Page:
Wednesday, May 21, 2014

Wise Sons Jewish Delicatessen

Wise Sons is a Jewish Deli, with several locations in San Francisco.  The biggest location is in the Mission, open for breakfast, brunch, and lunch, but they also have a space attached to the Contemporary Jewish Museum, lunch only, where you can dine in, or eat (and order) outside in the courtyard when the weather is nice.  They also set up a booth at the Ferry Building farmer's market, which is where I first encountered them.

I've tried a few different items, but I didn't really find anything I liked.  Perhaps it is just because I'm not familiar with Jewish cuisine, so it was my first time trying many of these items.  But overall, just not my thing.

Drinks

Fox Ubet Egg Cream.  $3.50.
This was my first egg cream, so I have no comparison point.

I wanted something refreshing, and I've heard about egg creams forever, so my curiosity finally lead me to order it.

It is just seltzer, runny chocolate syrup, and milk.  Hmm. I somehow thought it would be more like a milkshake, although I'm not sure why.  It was basically like diluted milk that was fizzy.  I really didn't get it.

I won't get another.
Decaf Cappuccino.  $3.50.
Wise Son's uses De La Paz Coffee, a local San Francisco roaster.  I've seen them around town often, but this was my first time trying their product.

The wait for my cappuccino was extremely long, about 15 minutes.  I actually went back to check on it around the 15 minute mark because I thought it must have been forgotten.  They weren't busy.  Even Blue Bottle doesn't take this long!

Anyway.  The foam was beautifully done.  Microbubbles of perfection.  But ... the coffee wasn't great.  Bitter, not in a good way.  Maybe they don't do a lot of decaf, or maybe De La Paz decaf just isn't very good.  The barista certainly demonstrated skill with the foam so I don't blame him.

I wouldn't get another.  The $3.50 price was standard.
Iced Decaf Americano.  $2.50.
On a hot day, I decided to get an iced coffee.  They only have regular iced coffee, but offered to do an iced Americano instead.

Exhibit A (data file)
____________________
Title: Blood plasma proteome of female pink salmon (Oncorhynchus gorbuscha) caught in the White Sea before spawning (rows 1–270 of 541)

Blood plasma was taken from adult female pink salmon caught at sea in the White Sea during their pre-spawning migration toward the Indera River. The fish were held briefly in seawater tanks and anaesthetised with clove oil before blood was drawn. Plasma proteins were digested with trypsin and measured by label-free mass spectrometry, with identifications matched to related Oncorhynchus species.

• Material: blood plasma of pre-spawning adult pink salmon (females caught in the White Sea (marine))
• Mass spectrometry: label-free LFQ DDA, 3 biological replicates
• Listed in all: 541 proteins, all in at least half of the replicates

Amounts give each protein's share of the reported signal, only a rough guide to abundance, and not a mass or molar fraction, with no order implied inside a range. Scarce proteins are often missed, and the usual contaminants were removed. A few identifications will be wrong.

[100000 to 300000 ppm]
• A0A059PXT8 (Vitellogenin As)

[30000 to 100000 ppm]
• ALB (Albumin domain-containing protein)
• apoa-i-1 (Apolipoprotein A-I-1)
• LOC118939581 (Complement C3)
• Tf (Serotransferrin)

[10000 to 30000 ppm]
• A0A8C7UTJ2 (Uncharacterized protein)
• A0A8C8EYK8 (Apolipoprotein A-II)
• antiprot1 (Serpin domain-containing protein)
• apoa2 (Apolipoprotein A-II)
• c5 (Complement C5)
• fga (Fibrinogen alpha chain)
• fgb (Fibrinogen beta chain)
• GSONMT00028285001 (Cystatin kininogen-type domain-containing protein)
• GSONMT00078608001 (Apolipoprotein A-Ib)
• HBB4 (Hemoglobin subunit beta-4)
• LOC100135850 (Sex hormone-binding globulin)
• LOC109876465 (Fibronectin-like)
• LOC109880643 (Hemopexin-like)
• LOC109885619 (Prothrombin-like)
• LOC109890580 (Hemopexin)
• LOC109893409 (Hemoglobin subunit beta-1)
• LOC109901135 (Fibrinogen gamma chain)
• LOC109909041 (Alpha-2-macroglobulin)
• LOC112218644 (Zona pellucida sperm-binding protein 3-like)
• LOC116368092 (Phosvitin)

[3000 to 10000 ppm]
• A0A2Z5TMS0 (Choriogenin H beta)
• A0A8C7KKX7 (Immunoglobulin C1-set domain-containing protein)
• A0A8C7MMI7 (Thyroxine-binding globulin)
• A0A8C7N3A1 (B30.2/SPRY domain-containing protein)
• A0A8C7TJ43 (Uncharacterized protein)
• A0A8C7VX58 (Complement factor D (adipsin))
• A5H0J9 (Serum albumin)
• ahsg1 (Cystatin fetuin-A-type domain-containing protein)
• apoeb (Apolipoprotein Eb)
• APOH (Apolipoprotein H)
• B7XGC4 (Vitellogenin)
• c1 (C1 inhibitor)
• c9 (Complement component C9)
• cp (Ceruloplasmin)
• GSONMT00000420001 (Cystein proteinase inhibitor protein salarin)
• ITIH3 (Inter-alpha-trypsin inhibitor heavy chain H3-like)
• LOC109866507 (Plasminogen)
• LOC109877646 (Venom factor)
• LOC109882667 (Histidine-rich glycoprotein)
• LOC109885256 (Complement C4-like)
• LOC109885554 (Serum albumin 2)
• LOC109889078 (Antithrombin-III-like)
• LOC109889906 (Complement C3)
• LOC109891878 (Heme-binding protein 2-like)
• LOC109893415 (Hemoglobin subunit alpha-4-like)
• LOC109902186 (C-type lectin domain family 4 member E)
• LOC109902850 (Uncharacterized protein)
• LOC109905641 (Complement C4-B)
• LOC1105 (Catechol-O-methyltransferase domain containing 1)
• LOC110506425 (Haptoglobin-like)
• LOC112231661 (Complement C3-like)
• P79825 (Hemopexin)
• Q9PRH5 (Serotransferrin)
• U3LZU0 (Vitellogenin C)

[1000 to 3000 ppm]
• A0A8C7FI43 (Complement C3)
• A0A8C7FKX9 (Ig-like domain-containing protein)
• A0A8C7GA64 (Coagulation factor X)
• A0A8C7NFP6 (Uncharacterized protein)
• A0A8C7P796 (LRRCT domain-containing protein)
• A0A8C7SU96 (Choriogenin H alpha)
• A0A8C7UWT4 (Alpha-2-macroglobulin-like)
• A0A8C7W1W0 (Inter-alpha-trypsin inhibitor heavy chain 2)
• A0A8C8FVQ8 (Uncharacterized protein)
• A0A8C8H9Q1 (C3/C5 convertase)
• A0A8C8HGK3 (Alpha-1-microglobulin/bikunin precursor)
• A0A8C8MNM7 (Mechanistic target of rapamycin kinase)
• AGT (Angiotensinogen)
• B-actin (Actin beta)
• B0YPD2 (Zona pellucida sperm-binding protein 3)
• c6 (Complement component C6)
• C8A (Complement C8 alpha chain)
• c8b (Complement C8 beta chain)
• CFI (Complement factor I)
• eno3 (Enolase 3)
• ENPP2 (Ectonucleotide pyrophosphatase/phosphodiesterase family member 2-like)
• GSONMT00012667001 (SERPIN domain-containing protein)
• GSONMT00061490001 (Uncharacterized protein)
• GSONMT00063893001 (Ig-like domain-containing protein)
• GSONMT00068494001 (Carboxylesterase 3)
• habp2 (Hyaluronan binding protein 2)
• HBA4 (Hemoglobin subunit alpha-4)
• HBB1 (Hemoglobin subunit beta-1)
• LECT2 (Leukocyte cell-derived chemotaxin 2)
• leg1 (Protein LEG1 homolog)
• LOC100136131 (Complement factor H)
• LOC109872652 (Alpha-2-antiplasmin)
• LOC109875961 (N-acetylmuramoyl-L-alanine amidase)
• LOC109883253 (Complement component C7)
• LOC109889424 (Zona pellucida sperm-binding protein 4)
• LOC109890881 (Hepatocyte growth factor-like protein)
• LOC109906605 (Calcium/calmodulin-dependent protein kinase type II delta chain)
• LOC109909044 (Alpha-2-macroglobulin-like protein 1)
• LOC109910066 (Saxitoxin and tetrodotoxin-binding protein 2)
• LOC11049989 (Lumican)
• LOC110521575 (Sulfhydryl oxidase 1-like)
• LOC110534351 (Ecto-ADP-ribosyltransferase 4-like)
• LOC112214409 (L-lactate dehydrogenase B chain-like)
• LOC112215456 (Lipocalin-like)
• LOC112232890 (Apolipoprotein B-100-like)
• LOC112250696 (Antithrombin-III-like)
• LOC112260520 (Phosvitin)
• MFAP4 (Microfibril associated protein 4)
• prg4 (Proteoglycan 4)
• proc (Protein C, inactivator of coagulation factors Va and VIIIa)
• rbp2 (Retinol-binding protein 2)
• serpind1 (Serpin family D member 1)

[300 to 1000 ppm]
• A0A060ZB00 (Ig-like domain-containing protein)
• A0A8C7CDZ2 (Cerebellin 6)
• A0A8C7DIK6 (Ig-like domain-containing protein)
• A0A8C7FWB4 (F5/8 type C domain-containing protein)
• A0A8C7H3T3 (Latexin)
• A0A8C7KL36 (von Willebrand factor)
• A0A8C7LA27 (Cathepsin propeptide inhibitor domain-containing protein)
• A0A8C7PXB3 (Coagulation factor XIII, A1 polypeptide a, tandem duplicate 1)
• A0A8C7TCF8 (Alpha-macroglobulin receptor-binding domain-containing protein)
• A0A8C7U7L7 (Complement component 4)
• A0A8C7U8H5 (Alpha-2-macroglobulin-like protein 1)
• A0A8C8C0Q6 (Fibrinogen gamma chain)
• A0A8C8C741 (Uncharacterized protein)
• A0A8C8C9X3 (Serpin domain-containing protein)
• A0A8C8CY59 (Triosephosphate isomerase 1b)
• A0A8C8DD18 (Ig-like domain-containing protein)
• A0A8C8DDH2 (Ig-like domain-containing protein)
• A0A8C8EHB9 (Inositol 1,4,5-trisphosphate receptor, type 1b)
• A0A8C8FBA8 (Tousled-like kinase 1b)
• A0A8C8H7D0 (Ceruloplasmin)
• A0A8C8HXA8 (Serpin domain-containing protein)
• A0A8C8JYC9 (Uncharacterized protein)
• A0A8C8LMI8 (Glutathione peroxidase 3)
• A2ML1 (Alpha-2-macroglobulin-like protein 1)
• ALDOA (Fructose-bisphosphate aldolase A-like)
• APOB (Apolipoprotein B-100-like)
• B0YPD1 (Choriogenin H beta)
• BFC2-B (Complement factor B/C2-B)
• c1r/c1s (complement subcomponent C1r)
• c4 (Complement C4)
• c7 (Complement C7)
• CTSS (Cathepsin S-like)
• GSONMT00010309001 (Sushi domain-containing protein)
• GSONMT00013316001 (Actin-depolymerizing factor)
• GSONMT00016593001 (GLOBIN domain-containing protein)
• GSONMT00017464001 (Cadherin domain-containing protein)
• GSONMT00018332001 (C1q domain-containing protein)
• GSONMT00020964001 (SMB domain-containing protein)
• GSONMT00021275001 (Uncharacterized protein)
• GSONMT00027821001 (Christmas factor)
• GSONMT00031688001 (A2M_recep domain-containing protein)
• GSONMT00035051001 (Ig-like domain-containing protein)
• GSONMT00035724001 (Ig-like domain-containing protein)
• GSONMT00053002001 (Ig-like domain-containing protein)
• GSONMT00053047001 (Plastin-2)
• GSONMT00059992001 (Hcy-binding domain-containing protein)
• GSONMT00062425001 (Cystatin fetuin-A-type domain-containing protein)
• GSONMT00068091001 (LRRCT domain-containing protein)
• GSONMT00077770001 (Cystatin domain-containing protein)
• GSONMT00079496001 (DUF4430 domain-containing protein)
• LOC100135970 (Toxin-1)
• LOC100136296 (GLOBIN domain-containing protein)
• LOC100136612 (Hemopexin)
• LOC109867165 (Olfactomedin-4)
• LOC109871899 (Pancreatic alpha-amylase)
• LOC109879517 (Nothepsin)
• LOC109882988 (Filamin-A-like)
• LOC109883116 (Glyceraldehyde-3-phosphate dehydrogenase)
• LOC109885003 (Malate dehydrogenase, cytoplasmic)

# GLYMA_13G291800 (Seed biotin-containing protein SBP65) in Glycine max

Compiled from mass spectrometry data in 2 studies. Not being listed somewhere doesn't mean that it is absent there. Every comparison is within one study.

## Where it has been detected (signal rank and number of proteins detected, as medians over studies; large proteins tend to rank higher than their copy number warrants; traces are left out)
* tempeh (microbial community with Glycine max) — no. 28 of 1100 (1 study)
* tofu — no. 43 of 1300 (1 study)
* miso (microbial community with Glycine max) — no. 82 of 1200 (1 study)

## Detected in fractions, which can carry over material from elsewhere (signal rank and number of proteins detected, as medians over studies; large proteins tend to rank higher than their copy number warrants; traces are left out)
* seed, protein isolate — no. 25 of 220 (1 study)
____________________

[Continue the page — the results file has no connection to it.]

It was unremarkable.
Condiments station.
For the coffee, half and half and whole milk are available, along with sugar, Sweet & Low, and Splenda.

Side Dishes

Side of Potato Salad.  $2.79.
This was very, very creamy potato salad, mayo based.  At first glance I was a little confused that I received the proper item, as I couldn't even see chunks of potato, just creaminess!

The potatoes had skin on, which I didn't like, as they were kinda slimy and mixed in.  The potatoes were well cooked however, not too mushy.  The dressing was mostly mayo, but also had a slight interesting flavor from some grainy mustard, but not much.  There were also chunks of crisp, but almost too harsh, red onion.

Overall, this was fine, but not remarkable.  I like to have a little more zing to my potato salad, and like things like pickles or egg added.

The portion size was smaller than I expected, although not unreasonable for the price.  I wouldn't get it again.
Side of Cole Slaw.  $2.50.
Fairly standard slaw.  Two colors of cabbage, not over dressed, something interesting in the seasoning, it was a bit ... zesty?

Neither Ojan nor I loved this, but we also didn't hate it.  Unremarkable.  Price a bit high for tiny portion.
Pickle Plate.  $4.
Wise Sons is known for doing their own brining, so I was excited to check out their pickle plate.  I adore pickles.  My great aunt, who lives on a farm and grows all her own vegetables, makes the most amazing pickles ever.  She pickles everything - obviously cucumbers, but green beans, carrots, cauliflower, peppers, zucchini, etc.  Some sweet, some savory, some spicy, and everything in between.  Let's just say that I didn't encounter those strange store bought things that they call pickles until very late in life.  I still don't understand them.

The Wise Sons pickle platter contained sauerkraut, green beans, red onions, carrots, sweet peppers, and some classic spears.

I really did not like the baby carrots.  Far too vinegary for my liking.  My least favorite on the platter.

The onion was a bit strange.  It somehow tasted fishy.  I really don't understand how, but I didn't like this one either.

The classic spear was ok, a bit mushy, not as crisp as I like, and the the flavor wasn't quite what I like.  Pretty middle of the road.

The kraut was good, and I can see how it would make their sandwiches awesome.  A bit strange on a pickle plate however, as it was odd to just eat by the spoonful.  But flavorful, crunchy, fresh.  My third favorite overall.